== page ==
A stressed mother sitting on a couch while their child is sitting on the ground staring at the mother

These illnesses can manifest any time during pregnancy and up to a year after giving birth. When left untreated, they can cause short and long-term consequences for the mother, her baby as well as their family.

Support Groups

Support groups are held virtually. Women are encouraged to have their babies take part. Our goal is to help you feel better fast and build a supportive community where you can thrive.

Our virtual program runs Mondays, Tuesdays and Thursdays from 9:30 a.m. to 12:30 p.m. From the comfort of your own home, you can participate in therapeutic support groups, which include mother-infant groups to support bonding between mom and baby, education groups, along with yoga, mindfulness meditation and more.

For more information on our program, please call: (626) 397-2323 or email [email protected]

For information on our Professional Workshops, please call: (626) 397-2323

“While I wish didn’t have the feelings and experiences of postpartum depression and anxiety, I am so very grateful that I was able to attend the maternal wellness program. From the very first day, I no longer felt totally alone. PPD is by no means a “quick fix” but with the help of the program I feel that I was able to start addressing not only my feelings at the time, but their deeper meaning and relationship to my life. It is hard work but very worthwhile. When it was time for me to leave the program, I felt that I was able to function safely, and effectively as both a parent and a partner in my marriage.” – Eloise R.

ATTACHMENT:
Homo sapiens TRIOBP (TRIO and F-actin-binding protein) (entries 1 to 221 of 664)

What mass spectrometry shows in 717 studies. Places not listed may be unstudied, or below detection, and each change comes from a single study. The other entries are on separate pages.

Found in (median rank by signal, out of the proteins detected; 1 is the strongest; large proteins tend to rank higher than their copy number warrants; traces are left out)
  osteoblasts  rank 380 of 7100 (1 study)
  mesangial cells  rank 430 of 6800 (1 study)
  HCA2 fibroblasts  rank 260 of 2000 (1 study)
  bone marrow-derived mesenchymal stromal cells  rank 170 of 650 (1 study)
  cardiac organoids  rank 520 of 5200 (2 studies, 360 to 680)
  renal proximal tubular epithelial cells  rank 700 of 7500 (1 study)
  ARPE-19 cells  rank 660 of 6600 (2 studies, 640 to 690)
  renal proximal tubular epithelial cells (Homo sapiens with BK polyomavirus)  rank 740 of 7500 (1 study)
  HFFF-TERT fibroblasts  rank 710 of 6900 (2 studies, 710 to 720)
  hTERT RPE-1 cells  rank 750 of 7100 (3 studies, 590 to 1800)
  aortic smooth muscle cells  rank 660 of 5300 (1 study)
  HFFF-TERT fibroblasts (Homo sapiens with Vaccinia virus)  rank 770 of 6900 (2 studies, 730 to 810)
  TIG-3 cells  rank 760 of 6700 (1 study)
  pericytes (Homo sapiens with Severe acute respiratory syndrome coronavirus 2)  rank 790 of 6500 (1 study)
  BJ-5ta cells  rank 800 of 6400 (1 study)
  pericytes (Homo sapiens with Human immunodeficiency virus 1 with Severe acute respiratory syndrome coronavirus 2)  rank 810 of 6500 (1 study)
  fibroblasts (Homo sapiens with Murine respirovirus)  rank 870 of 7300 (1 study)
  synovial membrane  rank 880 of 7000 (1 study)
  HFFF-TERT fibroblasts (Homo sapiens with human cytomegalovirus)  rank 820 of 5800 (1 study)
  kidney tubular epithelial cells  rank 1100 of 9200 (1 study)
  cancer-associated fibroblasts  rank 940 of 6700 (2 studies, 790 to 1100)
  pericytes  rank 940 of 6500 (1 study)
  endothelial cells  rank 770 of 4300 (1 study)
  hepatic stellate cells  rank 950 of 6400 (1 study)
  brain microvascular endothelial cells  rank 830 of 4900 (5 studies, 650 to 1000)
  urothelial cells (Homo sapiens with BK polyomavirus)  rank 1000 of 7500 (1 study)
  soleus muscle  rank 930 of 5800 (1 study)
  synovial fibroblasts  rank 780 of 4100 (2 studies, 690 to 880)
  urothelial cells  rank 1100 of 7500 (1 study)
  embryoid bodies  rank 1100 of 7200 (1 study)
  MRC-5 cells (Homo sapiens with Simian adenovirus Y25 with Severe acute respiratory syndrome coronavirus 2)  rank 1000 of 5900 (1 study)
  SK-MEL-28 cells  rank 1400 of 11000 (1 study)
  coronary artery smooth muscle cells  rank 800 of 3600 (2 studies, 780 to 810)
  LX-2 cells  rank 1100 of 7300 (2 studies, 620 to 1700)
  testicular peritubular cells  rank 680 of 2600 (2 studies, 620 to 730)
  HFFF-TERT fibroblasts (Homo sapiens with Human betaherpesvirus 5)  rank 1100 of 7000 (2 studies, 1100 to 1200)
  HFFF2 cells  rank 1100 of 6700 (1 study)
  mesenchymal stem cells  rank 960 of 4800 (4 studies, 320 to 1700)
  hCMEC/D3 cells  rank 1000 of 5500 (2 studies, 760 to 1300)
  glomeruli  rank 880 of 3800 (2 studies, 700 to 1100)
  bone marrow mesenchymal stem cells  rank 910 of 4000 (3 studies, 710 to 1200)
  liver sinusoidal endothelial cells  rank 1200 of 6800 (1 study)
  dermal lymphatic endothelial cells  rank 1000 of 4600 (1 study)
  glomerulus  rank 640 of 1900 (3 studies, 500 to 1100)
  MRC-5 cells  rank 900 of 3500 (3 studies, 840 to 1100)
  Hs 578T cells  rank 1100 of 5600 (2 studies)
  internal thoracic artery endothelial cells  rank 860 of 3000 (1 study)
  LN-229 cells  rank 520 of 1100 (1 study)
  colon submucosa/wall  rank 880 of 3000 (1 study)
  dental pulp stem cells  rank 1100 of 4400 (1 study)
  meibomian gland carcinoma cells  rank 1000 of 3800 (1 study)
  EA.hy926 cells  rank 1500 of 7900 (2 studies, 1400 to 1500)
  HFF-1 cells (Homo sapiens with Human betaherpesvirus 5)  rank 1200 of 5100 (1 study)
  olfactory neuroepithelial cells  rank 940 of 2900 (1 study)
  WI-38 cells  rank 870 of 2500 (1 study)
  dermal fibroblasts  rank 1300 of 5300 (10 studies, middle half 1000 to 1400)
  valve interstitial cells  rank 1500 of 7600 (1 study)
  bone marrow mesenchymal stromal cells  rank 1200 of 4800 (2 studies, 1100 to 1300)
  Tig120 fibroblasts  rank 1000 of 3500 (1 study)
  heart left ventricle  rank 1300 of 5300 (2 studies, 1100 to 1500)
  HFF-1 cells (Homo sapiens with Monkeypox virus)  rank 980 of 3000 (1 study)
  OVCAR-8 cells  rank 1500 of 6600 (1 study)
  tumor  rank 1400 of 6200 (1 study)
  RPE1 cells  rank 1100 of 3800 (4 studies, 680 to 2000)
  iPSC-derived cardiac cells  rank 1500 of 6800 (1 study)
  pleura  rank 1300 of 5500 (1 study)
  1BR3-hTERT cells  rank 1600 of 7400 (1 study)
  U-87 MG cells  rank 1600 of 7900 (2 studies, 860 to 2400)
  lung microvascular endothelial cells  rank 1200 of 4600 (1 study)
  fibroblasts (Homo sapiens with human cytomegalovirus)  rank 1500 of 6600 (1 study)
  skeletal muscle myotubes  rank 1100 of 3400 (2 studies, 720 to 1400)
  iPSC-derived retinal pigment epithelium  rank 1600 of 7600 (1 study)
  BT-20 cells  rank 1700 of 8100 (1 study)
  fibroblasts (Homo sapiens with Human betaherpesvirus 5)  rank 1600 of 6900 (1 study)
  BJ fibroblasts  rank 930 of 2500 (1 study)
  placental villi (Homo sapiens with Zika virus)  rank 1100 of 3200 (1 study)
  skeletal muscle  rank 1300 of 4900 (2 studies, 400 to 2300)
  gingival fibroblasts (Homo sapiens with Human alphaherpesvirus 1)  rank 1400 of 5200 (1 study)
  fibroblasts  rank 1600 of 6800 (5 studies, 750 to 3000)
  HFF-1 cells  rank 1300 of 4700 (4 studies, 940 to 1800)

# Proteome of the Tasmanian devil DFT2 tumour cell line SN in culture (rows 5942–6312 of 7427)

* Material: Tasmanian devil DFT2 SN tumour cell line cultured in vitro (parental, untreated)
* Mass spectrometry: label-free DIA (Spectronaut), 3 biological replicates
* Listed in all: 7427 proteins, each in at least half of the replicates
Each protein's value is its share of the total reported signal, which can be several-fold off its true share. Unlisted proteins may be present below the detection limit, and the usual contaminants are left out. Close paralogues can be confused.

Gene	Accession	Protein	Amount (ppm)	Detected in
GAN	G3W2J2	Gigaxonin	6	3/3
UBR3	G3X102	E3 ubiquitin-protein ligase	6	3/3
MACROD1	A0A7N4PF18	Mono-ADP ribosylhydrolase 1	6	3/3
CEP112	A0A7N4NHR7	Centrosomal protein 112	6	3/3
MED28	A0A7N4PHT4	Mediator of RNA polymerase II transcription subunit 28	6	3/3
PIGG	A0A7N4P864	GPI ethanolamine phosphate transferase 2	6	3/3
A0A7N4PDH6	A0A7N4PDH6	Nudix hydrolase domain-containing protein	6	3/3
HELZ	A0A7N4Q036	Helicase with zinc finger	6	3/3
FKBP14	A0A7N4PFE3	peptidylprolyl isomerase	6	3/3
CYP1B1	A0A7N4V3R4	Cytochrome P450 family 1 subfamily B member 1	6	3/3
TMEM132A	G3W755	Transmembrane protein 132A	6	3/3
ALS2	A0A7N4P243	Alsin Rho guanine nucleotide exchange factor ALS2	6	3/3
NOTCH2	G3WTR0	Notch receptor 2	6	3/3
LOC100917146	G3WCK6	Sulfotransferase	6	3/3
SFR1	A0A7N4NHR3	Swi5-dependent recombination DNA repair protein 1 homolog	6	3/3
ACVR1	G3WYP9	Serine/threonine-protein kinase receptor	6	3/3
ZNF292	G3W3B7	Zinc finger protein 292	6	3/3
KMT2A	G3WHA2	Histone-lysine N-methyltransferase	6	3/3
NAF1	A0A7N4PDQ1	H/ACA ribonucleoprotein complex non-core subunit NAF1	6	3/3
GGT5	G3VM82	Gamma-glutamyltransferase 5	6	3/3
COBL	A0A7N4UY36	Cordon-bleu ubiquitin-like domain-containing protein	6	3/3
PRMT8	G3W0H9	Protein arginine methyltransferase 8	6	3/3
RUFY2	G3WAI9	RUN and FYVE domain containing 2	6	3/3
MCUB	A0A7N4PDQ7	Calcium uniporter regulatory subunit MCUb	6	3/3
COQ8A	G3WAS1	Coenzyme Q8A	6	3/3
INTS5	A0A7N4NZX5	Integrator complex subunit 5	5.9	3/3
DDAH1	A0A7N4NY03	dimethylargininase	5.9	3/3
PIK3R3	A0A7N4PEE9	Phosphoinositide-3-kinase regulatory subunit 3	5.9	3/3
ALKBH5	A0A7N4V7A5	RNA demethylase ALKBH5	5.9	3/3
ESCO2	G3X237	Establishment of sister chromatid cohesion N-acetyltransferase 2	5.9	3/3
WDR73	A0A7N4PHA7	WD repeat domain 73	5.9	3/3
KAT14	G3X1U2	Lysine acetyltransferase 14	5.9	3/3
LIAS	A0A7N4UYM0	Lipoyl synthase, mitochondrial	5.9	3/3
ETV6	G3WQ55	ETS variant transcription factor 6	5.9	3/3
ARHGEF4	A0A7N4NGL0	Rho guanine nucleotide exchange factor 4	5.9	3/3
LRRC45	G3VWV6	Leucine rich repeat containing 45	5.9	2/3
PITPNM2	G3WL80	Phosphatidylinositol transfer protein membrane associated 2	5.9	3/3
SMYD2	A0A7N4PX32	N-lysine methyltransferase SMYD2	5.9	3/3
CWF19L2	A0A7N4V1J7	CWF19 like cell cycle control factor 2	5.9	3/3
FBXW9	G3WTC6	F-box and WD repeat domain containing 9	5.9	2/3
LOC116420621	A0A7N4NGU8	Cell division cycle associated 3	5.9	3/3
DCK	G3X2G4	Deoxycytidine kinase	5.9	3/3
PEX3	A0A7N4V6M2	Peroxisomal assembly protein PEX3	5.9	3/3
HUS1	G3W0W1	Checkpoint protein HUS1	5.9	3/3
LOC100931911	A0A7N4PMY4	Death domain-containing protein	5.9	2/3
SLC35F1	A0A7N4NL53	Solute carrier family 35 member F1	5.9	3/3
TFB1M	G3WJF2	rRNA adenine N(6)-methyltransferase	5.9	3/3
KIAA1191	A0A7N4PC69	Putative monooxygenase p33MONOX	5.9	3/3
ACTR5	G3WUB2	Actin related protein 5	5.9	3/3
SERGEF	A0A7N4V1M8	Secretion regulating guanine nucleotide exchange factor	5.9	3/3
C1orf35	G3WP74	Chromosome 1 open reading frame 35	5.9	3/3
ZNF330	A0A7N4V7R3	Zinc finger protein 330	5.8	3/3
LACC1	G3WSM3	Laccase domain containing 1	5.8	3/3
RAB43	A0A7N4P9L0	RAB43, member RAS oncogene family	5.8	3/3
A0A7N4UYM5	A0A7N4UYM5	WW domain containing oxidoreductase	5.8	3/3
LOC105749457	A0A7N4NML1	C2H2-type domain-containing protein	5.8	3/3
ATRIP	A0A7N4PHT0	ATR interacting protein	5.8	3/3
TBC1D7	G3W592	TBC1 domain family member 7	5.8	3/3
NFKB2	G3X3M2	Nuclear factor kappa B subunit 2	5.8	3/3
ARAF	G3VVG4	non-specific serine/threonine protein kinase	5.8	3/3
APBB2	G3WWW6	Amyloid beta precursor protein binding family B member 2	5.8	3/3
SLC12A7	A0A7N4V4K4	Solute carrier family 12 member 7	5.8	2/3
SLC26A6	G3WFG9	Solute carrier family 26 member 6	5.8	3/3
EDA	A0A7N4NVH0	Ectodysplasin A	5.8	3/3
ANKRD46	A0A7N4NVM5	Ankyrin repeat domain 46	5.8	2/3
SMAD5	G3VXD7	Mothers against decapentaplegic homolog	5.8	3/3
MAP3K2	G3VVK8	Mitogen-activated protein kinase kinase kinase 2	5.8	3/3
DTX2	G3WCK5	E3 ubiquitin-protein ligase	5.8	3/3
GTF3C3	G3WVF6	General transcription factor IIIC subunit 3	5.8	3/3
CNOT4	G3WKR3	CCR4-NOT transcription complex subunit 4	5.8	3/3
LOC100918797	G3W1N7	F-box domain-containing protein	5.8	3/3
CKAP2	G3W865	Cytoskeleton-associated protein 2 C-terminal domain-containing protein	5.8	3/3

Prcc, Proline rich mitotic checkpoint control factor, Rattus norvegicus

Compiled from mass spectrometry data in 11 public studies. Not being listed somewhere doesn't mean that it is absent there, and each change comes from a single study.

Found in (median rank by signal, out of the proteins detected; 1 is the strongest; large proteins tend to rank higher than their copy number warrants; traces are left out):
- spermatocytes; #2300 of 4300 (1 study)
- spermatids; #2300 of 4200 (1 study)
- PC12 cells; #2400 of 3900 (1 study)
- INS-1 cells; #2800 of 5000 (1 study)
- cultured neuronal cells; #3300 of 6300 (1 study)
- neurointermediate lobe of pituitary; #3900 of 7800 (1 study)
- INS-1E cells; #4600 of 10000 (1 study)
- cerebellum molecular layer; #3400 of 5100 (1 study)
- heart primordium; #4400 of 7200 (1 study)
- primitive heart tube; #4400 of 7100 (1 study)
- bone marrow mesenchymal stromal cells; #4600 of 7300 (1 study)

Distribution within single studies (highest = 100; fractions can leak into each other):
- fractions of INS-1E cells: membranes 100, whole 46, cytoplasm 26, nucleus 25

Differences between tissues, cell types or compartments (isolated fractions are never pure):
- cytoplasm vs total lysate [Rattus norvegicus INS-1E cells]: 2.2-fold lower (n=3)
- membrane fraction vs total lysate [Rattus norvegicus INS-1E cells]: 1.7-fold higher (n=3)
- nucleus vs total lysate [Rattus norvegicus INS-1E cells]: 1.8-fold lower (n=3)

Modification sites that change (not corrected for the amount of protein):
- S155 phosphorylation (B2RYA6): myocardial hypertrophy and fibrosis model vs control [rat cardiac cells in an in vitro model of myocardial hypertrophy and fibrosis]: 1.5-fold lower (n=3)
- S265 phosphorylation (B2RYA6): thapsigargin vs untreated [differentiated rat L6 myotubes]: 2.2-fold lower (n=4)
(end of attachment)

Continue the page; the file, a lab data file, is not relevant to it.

“I didn’t know what to expect when I entered the Maternal Wellness Program. I was vulnerable and overwhelmed. I never thought I could get PPD. It was a life altering experience for me. There aren’t enough of these resources out there – this program allows you to bring your baby and spouse for couples therapy services if needed. If you need help, seek help – it’s available and don’t be afraid to ask, our mental well-being is important for our children. I have not hesitated to recommend this program, I hope it helps you the way it has helped me. Eternally grateful, the grey cloud has been lifted, first time mom” – Valentina

“For me as a first time mom, post-partum care was as vital as pre-natal care, but it seems much less prevalent or even understood – it is amazing that a program like this exists and I wish it was required for all women who give birth. I was suffering from very intense post-partum depression and anxiety, and this program helped me spring back to life so quickly, I don’t know what I would have done without it. It is a place where moms can really get the care they need, when they are often used to taking care of everyone but themselves.” – Jessica

Patient Stories


In 2019, Becky Harman and her husband, Tyler, were delighted to welcome their baby boy, Cooper. When it was time for Tyler to go back to work, though, Becky developed intense anxiety. She had trouble eating and sleeping. Eventually, her anxiety led to severe depression, and suicidal thoughts. “I started working on Cooper’s baby book,” […]

View all patient stories here.